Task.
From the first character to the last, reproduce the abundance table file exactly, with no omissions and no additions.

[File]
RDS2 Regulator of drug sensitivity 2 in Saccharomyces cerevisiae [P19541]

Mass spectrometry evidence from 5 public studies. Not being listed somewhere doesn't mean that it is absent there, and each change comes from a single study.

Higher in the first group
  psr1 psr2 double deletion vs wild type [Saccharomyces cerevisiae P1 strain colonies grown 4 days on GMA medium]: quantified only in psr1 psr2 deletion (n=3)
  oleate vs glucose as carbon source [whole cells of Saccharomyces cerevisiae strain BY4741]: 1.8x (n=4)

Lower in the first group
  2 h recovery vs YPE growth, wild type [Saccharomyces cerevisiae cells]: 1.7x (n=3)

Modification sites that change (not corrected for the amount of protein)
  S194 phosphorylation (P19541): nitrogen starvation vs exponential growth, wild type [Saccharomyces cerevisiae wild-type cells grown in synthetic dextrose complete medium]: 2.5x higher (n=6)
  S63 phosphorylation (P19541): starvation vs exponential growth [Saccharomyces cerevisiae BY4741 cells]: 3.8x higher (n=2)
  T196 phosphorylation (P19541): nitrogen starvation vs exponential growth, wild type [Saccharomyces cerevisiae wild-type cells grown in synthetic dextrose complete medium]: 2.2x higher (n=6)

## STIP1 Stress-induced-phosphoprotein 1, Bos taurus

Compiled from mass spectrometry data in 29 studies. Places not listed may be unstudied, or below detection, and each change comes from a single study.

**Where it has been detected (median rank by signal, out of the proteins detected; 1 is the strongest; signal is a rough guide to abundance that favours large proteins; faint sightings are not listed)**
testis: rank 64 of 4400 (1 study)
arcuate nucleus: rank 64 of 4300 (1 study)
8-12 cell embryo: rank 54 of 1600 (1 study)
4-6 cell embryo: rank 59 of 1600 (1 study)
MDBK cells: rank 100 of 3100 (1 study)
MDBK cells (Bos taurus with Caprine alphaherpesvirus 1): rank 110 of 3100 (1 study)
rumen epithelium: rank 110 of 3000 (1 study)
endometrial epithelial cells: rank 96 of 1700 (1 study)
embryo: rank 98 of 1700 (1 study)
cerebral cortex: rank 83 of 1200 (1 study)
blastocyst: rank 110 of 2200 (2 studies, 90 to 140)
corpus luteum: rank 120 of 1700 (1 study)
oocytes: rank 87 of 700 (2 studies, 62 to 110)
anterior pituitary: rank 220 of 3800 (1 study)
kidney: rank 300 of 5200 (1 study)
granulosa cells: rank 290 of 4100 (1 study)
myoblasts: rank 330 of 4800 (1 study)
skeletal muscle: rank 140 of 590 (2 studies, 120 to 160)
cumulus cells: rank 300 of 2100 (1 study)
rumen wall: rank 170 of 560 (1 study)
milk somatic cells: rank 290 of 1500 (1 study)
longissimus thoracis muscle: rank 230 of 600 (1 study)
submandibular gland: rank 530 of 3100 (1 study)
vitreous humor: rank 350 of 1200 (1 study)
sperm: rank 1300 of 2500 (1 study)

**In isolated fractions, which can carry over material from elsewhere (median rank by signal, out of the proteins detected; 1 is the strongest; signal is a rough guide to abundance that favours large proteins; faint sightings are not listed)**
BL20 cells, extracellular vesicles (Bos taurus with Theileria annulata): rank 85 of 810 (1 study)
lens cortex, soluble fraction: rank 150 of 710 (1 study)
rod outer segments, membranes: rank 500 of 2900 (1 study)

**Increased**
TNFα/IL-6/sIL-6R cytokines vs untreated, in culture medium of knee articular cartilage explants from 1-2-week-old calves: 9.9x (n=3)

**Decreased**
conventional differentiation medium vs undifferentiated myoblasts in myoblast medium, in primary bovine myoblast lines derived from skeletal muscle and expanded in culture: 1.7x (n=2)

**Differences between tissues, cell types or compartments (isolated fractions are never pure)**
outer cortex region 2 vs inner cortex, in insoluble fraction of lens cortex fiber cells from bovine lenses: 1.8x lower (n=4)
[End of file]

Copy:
RDS2 Regulator of drug sensitivity 2 in Saccharomyces cerevisiae [P19541]

Mass spectrometry evidence from 5 public studies. Not being listed somewhere doesn't mean that it is absent there, and each change comes from a single study.

Higher in the first group
  psr1 psr2 double deletion vs wild type [Saccharomyces cerevisiae P1 strain colonies grown 4 days on GMA medium]: quantified only in psr1 psr2 deletion (n=3)
  oleate vs glucose as carbon source [whole cells of Saccharomyces cerevisiae strain BY4741]: 1.8x (n=4)

Lower in the first group
  2 h recovery vs YPE growth, wild type [Saccharomyces cerevisiae cells]: 1.7x (n=3)

Modification sites that change (not corrected for the amount of protein)
  S194 phosphorylation (P19541): nitrogen starvation vs exponential growth, wild type [Saccharomyces cerevisiae wild-type cells grown in synthetic dextrose complete medium]: 2.5x higher (n=6)
  S63 phosphorylation (P19541): starvation vs exponential growth [Saccharomyces cerevisiae BY4741 cells]: 3.8x higher (n=2)
  T196 phosphorylation (P19541): nitrogen starvation vs exponential growth, wild type [Saccharomyces cerevisiae wild-type cells grown in synthetic dextrose complete medium]: 2.2x higher (n=6)

## STIP1 Stress-induced-phosphoprotein 1, Bos taurus

Compiled from mass spectrometry data in 29 studies. Places not listed may be unstudied, or below detection, and each change comes from a single study.

**Where it has been detected (median rank by signal, out of the proteins detected; 1 is the strongest; signal is a rough guide to abundance that favours large proteins; faint sightings are not listed)**
testis: rank 64 of 4400 (1 study)
arcuate nucleus: rank 64 of 4300 (1 study)
8-12 cell embryo: rank 54 of 1600 (1 study)
4-6 cell embryo: rank 59 of 1600 (1 study)
MDBK cells: rank 100 of 3100 (1 study)
MDBK cells (Bos taurus with Caprine alphaherpesvirus 1): rank 110 of 3100 (1 study)
rumen epithelium: rank 110 of 3000 (1 study)
endometrial epithelial cells: rank 96 of 1700 (1 study)
embryo: rank 98 of 1700 (1 study)
cerebral cortex: rank 83 of 1200 (1 study)
blastocyst: rank 110 of 2200 (2 studies, 90 to 140)
corpus luteum: rank 120 of 1700 (1 study)
oocytes: rank 87 of 700 (2 studies, 62 to 110)
anterior pituitary: rank 220 of 3800 (1 study)
kidney: rank 300 of 5200 (1 study)
granulosa cells: rank 290 of 4100 (1 study)
myoblasts: rank 330 of 4800 (1 study)
skeletal muscle: rank 140 of 590 (2 studies, 120 to 160)
cumulus cells: rank 300 of 2100 (1 study)
rumen wall: rank 170 of 560 (1 study)
milk somatic cells: rank 290 of 1500 (1 study)
longissimus thoracis muscle: rank 230 of 600 (1 study)
submandibular gland: rank 530 of 3100 (1 study)
vitreous humor: rank 350 of 1200 (1 study)
sperm: rank 1300 of 2500 (1 study)

**In isolated fractions, which can carry over material from elsewhere (median rank by signal, out of the proteins detected; 1 is the strongest; signal is a rough guide to abundance that favours large proteins; faint sightings are not listed)**
BL20 cells, extracellular vesicles (Bos taurus with Theileria annulata): rank 85 of 810 (1 study)
lens cortex, soluble fraction: rank 150 of 710 (1 study)
rod outer segments, membranes: rank 500 of 2900 (1 study)

**Increased**
TNFα/IL-6/sIL-6R cytokines vs untreated, in culture medium of knee articular cartilage explants from 1-2-week-old calves: 9.9x (n=3)

**Decreased**
conventional differentiation medium vs undifferentiated myoblasts in myoblast medium, in primary bovine myoblast lines derived from skeletal muscle and expanded in culture: 1.7x (n=2)

**Differences between tissues, cell types or compartments (isolated fractions are never pure)**
outer cortex region 2 vs inner cortex, in insoluble fraction of lens cortex fiber cells from bovine lenses: 1.8x lower (n=4)